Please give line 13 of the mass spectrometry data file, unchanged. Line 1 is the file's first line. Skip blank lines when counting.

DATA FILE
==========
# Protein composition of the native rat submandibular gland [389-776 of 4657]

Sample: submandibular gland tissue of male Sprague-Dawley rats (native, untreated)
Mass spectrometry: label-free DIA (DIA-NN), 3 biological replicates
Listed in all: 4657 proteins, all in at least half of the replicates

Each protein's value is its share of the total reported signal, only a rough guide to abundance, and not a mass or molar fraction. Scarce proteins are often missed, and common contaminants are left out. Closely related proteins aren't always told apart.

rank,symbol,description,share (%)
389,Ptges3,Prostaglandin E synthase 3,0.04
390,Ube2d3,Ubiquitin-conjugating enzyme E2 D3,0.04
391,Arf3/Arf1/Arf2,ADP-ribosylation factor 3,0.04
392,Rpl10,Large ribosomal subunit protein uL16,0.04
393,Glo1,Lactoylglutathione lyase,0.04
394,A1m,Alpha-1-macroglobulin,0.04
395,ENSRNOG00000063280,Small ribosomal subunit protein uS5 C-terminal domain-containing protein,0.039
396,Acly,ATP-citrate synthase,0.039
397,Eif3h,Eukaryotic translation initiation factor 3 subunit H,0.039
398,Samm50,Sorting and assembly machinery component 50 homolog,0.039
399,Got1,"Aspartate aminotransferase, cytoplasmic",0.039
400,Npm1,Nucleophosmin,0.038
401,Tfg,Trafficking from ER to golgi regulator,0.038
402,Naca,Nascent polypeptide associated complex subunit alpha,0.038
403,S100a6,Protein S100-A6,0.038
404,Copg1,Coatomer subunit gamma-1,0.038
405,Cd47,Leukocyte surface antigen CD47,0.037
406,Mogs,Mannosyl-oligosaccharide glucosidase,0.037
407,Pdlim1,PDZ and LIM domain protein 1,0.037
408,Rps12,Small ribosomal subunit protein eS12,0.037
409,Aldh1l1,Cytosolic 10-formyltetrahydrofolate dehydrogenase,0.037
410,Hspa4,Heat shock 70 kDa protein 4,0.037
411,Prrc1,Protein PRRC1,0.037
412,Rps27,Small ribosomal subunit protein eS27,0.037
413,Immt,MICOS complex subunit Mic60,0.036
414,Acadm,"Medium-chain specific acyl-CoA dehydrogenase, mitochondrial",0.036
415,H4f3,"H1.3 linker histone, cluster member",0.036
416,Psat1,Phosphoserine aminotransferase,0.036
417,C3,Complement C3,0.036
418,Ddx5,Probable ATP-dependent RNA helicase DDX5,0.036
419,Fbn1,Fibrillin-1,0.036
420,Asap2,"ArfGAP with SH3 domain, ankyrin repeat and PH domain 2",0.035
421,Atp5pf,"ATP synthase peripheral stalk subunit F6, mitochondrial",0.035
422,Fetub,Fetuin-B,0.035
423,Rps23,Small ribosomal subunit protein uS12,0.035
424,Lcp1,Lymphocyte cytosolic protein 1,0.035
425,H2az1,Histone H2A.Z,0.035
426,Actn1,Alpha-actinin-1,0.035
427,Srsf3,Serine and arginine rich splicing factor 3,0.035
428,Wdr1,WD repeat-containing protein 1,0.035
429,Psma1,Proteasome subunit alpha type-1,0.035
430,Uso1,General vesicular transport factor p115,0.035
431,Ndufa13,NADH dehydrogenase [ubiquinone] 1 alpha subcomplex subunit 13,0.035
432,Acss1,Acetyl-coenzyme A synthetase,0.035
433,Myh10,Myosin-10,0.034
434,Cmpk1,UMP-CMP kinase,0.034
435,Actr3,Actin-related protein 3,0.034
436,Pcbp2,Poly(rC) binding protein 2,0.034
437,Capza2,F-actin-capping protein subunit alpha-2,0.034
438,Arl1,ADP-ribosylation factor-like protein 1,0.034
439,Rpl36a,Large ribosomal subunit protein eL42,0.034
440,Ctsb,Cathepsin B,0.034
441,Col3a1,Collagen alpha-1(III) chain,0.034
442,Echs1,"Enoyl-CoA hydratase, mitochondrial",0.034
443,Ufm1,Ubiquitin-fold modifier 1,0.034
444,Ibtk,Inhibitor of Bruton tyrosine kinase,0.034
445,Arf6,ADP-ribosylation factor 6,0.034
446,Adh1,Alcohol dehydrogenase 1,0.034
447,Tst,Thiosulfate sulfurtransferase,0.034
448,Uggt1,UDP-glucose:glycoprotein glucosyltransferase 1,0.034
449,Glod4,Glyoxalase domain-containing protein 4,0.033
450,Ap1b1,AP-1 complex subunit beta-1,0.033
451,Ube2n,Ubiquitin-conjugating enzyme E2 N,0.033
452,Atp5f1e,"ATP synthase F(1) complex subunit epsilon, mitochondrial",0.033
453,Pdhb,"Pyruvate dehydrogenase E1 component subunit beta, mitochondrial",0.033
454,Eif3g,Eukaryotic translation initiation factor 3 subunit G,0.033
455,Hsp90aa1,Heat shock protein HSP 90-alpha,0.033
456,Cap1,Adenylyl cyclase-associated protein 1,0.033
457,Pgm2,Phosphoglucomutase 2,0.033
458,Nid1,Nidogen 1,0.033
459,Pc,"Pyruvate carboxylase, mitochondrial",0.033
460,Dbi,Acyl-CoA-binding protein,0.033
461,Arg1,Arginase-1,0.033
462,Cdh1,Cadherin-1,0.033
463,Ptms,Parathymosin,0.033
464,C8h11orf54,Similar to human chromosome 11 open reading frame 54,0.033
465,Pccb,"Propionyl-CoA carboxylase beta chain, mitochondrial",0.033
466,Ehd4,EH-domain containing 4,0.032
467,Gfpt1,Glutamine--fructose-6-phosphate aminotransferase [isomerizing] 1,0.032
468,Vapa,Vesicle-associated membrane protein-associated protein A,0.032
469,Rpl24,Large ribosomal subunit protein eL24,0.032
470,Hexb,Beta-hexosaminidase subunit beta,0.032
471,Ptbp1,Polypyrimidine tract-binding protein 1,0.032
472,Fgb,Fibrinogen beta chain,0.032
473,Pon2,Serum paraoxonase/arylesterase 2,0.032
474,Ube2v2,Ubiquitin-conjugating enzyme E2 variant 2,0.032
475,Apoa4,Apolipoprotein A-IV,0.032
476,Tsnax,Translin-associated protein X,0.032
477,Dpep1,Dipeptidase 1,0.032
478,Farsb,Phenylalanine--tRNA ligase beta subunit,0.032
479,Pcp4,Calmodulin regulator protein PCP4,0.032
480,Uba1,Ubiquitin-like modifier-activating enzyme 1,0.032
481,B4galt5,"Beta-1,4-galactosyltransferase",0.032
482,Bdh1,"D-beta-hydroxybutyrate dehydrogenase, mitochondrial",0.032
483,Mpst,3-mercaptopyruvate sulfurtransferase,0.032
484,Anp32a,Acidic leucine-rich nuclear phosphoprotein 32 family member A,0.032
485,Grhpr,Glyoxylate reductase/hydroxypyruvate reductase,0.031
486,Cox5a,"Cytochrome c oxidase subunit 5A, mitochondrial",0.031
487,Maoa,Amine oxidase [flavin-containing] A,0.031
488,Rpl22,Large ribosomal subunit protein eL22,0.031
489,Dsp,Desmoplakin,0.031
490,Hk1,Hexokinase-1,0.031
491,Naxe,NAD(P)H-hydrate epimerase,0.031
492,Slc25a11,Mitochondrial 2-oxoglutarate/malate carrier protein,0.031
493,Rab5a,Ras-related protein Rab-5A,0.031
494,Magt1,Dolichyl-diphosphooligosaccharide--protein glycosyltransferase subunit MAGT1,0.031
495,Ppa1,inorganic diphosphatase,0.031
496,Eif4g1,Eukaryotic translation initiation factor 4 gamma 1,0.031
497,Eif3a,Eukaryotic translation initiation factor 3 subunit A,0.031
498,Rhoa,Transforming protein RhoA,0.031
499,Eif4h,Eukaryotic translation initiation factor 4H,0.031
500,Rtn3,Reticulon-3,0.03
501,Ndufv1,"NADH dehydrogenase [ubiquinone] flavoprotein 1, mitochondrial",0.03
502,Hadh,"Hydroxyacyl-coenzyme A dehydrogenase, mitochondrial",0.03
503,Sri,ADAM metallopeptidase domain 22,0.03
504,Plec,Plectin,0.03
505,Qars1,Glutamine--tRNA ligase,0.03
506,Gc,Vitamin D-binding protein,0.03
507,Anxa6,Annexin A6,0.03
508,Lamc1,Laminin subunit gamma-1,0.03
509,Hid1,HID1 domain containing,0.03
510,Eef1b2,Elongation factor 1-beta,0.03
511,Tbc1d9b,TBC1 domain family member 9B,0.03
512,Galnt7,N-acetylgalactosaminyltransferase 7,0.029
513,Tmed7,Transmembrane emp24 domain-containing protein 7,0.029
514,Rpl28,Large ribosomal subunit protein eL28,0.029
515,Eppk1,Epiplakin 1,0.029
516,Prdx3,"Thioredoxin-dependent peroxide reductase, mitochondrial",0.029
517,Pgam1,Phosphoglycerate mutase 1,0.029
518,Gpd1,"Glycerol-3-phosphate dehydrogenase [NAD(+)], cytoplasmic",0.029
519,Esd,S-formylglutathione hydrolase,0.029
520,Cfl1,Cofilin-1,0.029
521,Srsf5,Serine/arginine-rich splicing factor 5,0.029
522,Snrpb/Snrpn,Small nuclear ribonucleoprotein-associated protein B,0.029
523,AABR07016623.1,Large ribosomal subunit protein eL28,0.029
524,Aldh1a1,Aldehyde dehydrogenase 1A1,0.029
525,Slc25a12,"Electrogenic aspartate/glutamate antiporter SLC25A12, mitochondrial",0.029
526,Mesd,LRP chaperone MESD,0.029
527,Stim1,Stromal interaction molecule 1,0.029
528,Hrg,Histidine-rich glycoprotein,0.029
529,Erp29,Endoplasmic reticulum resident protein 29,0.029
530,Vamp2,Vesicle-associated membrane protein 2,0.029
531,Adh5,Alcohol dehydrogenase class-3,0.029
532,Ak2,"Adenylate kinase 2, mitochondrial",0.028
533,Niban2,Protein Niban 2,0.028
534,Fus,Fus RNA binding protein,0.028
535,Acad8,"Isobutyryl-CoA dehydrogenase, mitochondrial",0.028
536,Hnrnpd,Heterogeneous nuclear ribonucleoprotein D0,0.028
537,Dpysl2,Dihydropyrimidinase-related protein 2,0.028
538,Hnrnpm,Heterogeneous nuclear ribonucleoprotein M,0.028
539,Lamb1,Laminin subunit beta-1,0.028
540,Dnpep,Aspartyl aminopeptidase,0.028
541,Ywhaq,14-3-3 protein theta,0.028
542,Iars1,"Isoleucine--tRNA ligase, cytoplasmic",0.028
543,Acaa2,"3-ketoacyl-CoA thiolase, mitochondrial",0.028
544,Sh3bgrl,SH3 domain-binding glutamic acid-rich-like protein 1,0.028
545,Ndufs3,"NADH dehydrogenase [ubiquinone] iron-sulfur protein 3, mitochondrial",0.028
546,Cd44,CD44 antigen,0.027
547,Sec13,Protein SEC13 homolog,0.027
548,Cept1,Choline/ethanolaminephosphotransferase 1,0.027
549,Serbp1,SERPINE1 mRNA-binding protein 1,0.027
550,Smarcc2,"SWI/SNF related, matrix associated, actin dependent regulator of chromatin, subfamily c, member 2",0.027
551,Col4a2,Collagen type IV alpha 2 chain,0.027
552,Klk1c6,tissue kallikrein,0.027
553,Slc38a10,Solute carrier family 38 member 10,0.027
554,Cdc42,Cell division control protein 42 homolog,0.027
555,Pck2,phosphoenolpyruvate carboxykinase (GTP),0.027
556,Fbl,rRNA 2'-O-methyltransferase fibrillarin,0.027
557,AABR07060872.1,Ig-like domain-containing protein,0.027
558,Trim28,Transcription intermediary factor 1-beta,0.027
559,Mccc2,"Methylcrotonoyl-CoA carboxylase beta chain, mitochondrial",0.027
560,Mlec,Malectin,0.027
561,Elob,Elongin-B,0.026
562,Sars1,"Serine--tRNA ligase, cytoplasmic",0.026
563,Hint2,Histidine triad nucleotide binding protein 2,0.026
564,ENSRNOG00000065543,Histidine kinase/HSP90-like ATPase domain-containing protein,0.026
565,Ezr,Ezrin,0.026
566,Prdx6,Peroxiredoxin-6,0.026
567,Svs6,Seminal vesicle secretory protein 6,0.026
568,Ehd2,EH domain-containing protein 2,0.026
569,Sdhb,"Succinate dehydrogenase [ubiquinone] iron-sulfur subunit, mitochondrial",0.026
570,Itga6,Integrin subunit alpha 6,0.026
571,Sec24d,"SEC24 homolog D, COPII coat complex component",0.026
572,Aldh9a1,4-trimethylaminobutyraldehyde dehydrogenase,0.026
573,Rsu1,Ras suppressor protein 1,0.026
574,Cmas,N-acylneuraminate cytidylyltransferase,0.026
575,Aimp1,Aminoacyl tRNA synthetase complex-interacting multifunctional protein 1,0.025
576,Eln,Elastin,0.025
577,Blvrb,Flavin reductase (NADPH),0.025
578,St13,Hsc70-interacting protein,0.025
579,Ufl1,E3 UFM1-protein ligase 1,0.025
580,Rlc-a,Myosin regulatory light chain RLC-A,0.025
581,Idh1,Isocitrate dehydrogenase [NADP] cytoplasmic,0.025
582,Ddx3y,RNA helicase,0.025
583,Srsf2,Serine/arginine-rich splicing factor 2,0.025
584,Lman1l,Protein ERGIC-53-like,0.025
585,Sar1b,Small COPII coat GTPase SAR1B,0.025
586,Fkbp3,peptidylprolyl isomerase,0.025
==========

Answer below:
395,ENSRNOG00000063280,Small ribosomal subunit protein uS5 C-terminal domain-containing protein,0.039